Introducing yourself to coworkers outside your team can help create a positive atmosphere for you and your colleagues to work more efficiently. In many cases, you will be working with other teams in the organization so you should try to establish a good relationship with them as early as possible.
Find out which colleagues you will often interact with and then introduce yourself. You can ask your manager or someone from the human resources department to formally introduce you to all the teams connected to your role or you can make the introductions yourself.
Example: “Good morning. I’m Javier, an engineer in the IT department. I’m looking forward to working with you in the future.”
5. Find more opportunities for introductions
Finding opportunities for introductions enables you to make more new acquaintances and friends in your company. If you don't get the chance for introductions during orientation, you can introduce yourself to your coworkers in many other ways.
During your first meeting, your manager may formally introduce you to the attendees. If not, ask if it is appropriate for you to make an introduction. You can also casually introduce yourself to the people around you before or after the meeting.
To introduce yourself during a meeting, first determine what kind of introduction you should make. If you are making a formal introduction, keep it as brief as possible so it won't interfere with the meeting.
Example: “Hi, my name is Grace. I’m the new account manager.”
You can tell your colleagues more about yourself with a casual introduction before or after a meeting. It is also a good idea to ask questions about the meeting.
Example: “Pleasure to meet you. I’m Raj, the new copywriter. Can you let me know what we will be discussing in this meeting?”
6. Ask questions
Asking your new coworkers questions after your introductions can help create a two-way conversation and establish a connection with them, which can lead to positive relationships in the future.
Since you are talking to colleagues for the first time, it will typically be more appropriate to ask work-related questions. Examples include what their roles are in the company, how long they have been working there or whether your roles will require future collaboration. You can ask more specific questions after your introduction.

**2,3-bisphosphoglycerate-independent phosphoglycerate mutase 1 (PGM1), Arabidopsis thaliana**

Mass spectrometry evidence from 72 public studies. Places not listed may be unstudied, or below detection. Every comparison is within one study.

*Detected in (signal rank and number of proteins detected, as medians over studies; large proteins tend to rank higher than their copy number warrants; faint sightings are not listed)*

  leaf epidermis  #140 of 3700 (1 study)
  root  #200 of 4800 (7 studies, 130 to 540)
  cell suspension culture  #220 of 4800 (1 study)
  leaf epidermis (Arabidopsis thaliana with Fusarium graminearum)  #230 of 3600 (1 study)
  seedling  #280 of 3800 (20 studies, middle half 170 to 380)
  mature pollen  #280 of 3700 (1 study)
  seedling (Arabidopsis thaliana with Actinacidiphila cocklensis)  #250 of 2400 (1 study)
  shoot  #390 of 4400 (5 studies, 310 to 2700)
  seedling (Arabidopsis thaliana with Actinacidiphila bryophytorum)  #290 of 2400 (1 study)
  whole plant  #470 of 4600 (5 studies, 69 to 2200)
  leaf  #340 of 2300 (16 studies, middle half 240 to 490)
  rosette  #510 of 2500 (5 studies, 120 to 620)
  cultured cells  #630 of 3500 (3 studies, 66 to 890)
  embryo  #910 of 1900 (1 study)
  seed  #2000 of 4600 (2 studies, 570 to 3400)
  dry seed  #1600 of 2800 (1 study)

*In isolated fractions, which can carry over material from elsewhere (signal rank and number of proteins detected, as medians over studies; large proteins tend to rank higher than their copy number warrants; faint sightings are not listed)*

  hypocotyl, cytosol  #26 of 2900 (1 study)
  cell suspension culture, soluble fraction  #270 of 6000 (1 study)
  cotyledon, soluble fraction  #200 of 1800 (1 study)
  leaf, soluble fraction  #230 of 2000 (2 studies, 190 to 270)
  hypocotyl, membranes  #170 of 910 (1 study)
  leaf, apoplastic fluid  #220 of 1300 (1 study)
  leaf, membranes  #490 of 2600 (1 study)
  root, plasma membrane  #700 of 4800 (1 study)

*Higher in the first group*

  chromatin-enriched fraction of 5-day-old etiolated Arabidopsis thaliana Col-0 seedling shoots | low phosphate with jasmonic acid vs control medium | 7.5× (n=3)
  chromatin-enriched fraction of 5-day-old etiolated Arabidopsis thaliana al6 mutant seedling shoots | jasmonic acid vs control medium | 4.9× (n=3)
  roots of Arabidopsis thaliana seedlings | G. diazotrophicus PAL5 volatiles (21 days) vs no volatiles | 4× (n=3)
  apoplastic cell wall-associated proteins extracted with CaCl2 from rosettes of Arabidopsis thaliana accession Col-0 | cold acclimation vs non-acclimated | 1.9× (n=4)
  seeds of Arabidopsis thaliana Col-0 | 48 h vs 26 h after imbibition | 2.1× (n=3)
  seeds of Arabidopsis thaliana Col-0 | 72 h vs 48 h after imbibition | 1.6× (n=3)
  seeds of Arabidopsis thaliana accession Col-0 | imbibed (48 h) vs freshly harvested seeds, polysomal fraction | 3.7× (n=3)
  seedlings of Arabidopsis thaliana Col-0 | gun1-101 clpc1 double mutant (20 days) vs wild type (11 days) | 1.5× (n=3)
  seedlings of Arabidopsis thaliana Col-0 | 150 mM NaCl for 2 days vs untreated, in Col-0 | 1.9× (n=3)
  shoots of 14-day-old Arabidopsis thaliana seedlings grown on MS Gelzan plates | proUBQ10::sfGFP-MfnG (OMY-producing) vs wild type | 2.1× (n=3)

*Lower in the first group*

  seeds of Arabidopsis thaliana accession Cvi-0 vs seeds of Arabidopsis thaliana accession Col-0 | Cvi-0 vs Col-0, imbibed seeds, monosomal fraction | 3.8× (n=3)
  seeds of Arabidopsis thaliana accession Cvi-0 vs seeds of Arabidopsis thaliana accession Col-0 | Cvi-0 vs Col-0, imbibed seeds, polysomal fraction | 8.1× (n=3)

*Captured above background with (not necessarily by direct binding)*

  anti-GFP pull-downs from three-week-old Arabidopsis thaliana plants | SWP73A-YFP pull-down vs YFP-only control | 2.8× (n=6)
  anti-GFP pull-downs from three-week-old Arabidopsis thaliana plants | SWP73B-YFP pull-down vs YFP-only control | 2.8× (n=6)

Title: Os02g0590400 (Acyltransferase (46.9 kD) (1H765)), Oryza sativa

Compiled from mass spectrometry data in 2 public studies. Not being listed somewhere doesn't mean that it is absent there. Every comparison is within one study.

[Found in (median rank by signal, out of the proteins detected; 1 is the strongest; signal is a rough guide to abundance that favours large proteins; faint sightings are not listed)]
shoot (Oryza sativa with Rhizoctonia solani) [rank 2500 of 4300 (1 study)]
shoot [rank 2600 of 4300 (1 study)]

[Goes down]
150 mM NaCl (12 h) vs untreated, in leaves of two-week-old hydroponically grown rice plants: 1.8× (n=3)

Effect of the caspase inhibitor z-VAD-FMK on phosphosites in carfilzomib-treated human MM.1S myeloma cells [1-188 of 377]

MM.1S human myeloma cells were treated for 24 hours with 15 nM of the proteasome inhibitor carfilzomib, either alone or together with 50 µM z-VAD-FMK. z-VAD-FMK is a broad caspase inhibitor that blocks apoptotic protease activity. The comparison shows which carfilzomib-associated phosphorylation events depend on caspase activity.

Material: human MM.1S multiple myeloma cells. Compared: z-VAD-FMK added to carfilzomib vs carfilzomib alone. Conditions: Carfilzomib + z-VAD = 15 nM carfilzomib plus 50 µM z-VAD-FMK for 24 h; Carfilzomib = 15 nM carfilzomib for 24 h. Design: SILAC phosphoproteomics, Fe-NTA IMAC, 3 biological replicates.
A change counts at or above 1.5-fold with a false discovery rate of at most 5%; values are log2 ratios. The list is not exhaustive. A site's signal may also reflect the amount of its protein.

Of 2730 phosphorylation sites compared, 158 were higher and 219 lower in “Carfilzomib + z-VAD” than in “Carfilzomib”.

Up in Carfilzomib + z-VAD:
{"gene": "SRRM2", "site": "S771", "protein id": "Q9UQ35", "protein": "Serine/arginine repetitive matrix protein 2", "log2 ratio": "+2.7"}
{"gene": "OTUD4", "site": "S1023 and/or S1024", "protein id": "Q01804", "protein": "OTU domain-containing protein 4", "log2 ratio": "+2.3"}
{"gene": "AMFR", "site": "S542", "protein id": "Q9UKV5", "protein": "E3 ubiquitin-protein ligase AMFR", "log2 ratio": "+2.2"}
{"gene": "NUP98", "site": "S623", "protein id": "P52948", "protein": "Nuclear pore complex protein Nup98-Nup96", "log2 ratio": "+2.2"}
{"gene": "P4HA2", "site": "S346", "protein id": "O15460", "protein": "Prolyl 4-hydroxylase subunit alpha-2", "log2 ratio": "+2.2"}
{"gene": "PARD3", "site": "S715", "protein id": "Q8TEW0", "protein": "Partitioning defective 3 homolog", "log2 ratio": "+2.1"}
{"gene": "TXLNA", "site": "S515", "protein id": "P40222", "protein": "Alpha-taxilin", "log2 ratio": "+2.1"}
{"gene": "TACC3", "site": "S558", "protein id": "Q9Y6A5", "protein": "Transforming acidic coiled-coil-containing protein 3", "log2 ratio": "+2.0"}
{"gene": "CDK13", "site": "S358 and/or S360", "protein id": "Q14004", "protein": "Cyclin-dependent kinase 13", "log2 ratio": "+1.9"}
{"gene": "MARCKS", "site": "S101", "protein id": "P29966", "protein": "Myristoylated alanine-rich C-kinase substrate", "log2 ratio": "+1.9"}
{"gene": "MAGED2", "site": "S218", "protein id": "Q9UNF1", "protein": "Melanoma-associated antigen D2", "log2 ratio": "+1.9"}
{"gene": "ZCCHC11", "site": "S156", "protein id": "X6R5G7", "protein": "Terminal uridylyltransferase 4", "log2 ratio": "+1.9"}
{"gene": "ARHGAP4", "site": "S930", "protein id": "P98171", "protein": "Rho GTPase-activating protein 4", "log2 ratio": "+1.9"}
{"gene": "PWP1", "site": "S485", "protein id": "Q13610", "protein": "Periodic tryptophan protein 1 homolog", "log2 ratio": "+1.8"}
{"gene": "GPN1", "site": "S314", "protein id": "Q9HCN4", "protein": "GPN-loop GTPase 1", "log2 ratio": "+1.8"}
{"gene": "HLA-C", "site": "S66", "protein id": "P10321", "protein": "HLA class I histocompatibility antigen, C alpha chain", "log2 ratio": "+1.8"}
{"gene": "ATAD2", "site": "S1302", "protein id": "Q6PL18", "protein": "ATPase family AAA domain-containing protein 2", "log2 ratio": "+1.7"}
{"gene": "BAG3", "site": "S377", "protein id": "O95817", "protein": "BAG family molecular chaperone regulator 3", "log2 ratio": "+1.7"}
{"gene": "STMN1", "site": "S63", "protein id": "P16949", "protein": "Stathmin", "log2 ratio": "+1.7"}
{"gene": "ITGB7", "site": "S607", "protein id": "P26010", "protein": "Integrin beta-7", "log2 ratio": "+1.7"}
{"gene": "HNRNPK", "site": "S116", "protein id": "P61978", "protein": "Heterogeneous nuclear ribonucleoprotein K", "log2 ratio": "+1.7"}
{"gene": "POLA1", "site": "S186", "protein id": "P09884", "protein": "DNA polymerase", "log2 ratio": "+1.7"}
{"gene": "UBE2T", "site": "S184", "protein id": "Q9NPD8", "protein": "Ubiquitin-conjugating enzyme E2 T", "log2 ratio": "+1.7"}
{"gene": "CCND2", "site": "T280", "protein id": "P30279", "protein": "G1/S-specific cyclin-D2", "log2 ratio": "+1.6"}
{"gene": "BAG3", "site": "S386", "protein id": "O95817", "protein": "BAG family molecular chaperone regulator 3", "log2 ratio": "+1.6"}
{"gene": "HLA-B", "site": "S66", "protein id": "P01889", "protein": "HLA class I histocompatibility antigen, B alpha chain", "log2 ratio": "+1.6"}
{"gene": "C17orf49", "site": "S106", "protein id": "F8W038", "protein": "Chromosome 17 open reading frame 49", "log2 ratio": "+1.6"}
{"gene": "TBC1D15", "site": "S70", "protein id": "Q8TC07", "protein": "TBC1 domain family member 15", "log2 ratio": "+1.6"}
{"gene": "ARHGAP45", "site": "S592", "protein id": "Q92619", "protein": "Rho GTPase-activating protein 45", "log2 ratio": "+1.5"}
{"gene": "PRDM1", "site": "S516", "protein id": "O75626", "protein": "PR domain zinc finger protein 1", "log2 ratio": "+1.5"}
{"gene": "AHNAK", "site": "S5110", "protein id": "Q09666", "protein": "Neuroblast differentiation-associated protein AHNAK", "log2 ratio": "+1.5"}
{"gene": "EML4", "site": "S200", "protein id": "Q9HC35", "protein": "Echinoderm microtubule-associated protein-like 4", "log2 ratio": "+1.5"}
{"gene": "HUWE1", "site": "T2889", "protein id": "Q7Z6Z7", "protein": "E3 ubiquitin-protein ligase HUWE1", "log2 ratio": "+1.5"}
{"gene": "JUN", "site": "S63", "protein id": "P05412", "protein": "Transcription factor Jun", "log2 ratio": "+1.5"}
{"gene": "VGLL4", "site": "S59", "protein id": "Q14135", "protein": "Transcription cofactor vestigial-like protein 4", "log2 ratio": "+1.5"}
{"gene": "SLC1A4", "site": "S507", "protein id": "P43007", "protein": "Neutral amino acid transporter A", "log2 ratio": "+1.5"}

Example: “Nice to meet you, Denise. Will we be working together in the future?”
7. Get the company’s organizational chart
Obtaining a copy of your new company’s organizational chart can help you determine which coworkers you should get to know first. Many companies have welcome literature with that information. If you don't receive one, ask the human resources department for a copy.
By looking at the organizational chart, you can easily identify your coworkers and find out where each team or department is located in the office. This chart is especially useful for making introductions in a large company. Find out which colleagues you will be interacting with and approach them to introduce yourself.
Example: “Hi, are you Nazeer? I am Randy from the creative department, and we may be collaborating on some projects in the future.”
8. Send follow-up emails
Sending follow-up emails to the colleagues you've met is a great way to strengthen your relationships with them. It is especially important to send these emails to people you will be working with closely.
Your emails should be brief and concise. Thank the recipient for providing you with information about the company and offer to help them whenever they need assistance.
Example: “Hi Roberto, I am delighted to have made your acquaintance on my first day in the office. I want to thank you for the helpful information you provided. If I can be of assistance in any way, please let me know. Regards, Jean Arnault”
Learning how to introduce yourself to new colleagues can help you achieve a long and successful tenure with your new company. After making impactful introductions to your coworkers, ensure you nurture relationships. Good relationships at work can benefit you in many ways, making your work life easier and improving productivity.
Related: First Impressions: Ask Informed Questions
In this video, Jenn, an Indeed Career Coach, explains how to prepare for your first day, and shares why you should ask informed questions.
Explore more articles
- Guide: Next Steps After You Got a Job Offer
- 9 Tips for New Supervisors: How to Succeed
- 8 Must-Ask Exit Interview Questions (With Answers)
- Top Tips for Starting a New Career
- Guide To Navy Basic Training Requirements
- Would I Be a Good Engineer? Questions and Facts to Consider
- 18 Things To Bring To Your First Day of Work
- How To Write a Truck Driver Resignation Letter (With Example)
- Orientation Training: Definition and Checklist (With Example and Template)
- Reasons Going Back to an Old Job Might Be a Good Idea
- Guide To Leaving a Government Job for the Private Sector (With Tips)
- Perceived Organizational Support: Definition, Types and Importance